In his appeal, appellant Bundang assails the trial court in giving too much credence to Palafox's testimony which he asseverates to be "improbable and contrary to ordinary human experience (and) behavior."[25]

Assessing the credibility of witnesses is aptly within the province of the trial court and its judgment deserves highest respect. Repeatedly, this Court has pronounced that in the absence of proof of some fact or circumstance of weight and influence that might have been overlooked, or its significance misinterpreted, by the trial court which, if properly considered, could affect the result of the case, the trial court's assessment is almost invariably viewed by an appellate court with finality.[26] It should so be as it is the trial court that has the direct opportunity to closely monitor the proceedings and observe the deportment of witnesses during the stage of examination.

There is no cogent reason in this particular case to deviate from the rule. Appellant claims that the crime scene is not "adequately illuminated x x x to provide vision to the events taking place therein."[27] The record points to the contrary.

At the ocular inspection ordered by the trial court, it was established that the crime scene was only 206 meters from the PC detachment, 73 meters from the house of Palafox and 25 meters from the Cuaresma residence.[28] According to Romeo Cuaresma, the PC detachment was illuminated by two spotlights of 1,000 watts each - one directed to the north, which was where the crime transpired, and another directed to the south. The spotlights were mounted about 15 feet from the ground.[29] Defense witness Mejia admitted the existence of this "bright light x x x on top of the roof of the detachment"[30] or a light "round in form" which appeared "like the cover of a bed pan (arinola)."[31] There was also a 40-watt fluorescent lamp at the back of the house of Palafox which was facing the west where the crime occurred,[32] and a fluorescent bulb illuminated the Cuaresma residence.[33]

Where the condition of visibility is favorable, and the witnesses do not appear to be biased against the accused, assertions by them on the identity of the malefactor should be accepted.[34] Palafox, it would in fact appear, had a good look at appellant. On cross-examination, Palafox testified:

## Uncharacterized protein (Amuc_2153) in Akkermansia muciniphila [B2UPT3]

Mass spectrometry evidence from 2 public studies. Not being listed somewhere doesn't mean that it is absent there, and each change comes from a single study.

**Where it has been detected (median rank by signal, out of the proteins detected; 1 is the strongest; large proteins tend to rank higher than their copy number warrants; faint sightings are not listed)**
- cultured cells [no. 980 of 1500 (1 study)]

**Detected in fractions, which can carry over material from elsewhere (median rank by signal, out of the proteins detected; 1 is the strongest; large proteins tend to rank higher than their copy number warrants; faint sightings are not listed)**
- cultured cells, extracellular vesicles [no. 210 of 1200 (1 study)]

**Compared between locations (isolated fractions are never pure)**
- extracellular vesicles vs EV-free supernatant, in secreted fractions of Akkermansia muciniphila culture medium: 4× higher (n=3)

"Q.   How can you be sure that the gun used was an armalite M16 and not an armalite M14.
"A.   That is what I have seen, sir, he was holding an armalite M16.

"Q.   Alrigh[t], what was the distance from you to the accused Arthur Bundang when he was holding that gun?
"A.   May be that was less than a meter because he came near me and he even kicked me with his foot and I was turned over.

"Q.   And that was the only time you saw this Arthur Bundang holding the armalite, is that correct, Mr. Witness?
"A.   Yes, sir, because that was the only time he came to kick me with his foot.

"Q.   And at that time you stated in your sworn statement that you were playing possum, is that correct?
"A.   Yes, sir.

"Q.   As a matter of fact you were in a prone position, lying flat on your stomach touching the ground when he came to kick you, is that also correct.
"A.   Yes, I was lying prone to the ground when he came to kick me and I was even turned over, sir.

"Q.   And when you were playing possum, is it not a fact that you had to close your eyes in order not to be mistaken as alive? Please answer the question, Mr. Witness.
"A.   Yes, sir, I played possum.

"Q.   And then you closed your eyes because as you said you [were] playing possum, is that what you want to impress the Honorable Court.
"A.   When he kicked me with his foot causing me to turn over of course my eyes were opened.

"Q.   And when you were turned over you opened your eyes, is that correct?
"A.   Yes, sir.

"Q.   Did it not occur to you, Mr. Witness, that when you opened your eyes the accused Arthur Bundang might see that you are alive and further shoot you.

"Objection, Your Honor. We all know for a fact that there are also dead persons whose eyes are wide open.


"A.   When he might have detected that I was not moving anymore he left me."[35]
The defense has failed to convincingly ascribe any real ill-motive on the part of Palafox enough to truly make him fabricate such serious charges as those recited in the information against appellant.[36] Identification of the appellant could not have been difficult considering that Palafox had known him for about ten (10) years.[37] The fact that Palafox is related to both the deceased and the wounded child does not necessarily affect his credibility. A relative of the victim, indeed, has a natural knack in remembering the face of an assailant for he, more than anybody else, would be concerned with justice for the victims by the malefactor being brought to face the law.[38]